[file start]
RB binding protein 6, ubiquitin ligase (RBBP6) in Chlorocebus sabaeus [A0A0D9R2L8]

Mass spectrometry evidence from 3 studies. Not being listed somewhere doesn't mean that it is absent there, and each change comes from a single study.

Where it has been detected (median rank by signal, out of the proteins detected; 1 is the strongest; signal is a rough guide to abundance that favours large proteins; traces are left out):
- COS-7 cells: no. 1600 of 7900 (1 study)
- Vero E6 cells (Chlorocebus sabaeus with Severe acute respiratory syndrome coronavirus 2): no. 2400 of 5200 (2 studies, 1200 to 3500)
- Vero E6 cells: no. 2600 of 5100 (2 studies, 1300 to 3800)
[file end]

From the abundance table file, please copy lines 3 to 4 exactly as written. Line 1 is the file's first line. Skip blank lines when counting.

Where it has been detected (median rank by signal, out of the proteins detected; 1 is the strongest; signal is a rough guide to abundance that favours large proteins; traces are left out):
- COS-7 cells: no. 1600 of 7900 (1 study)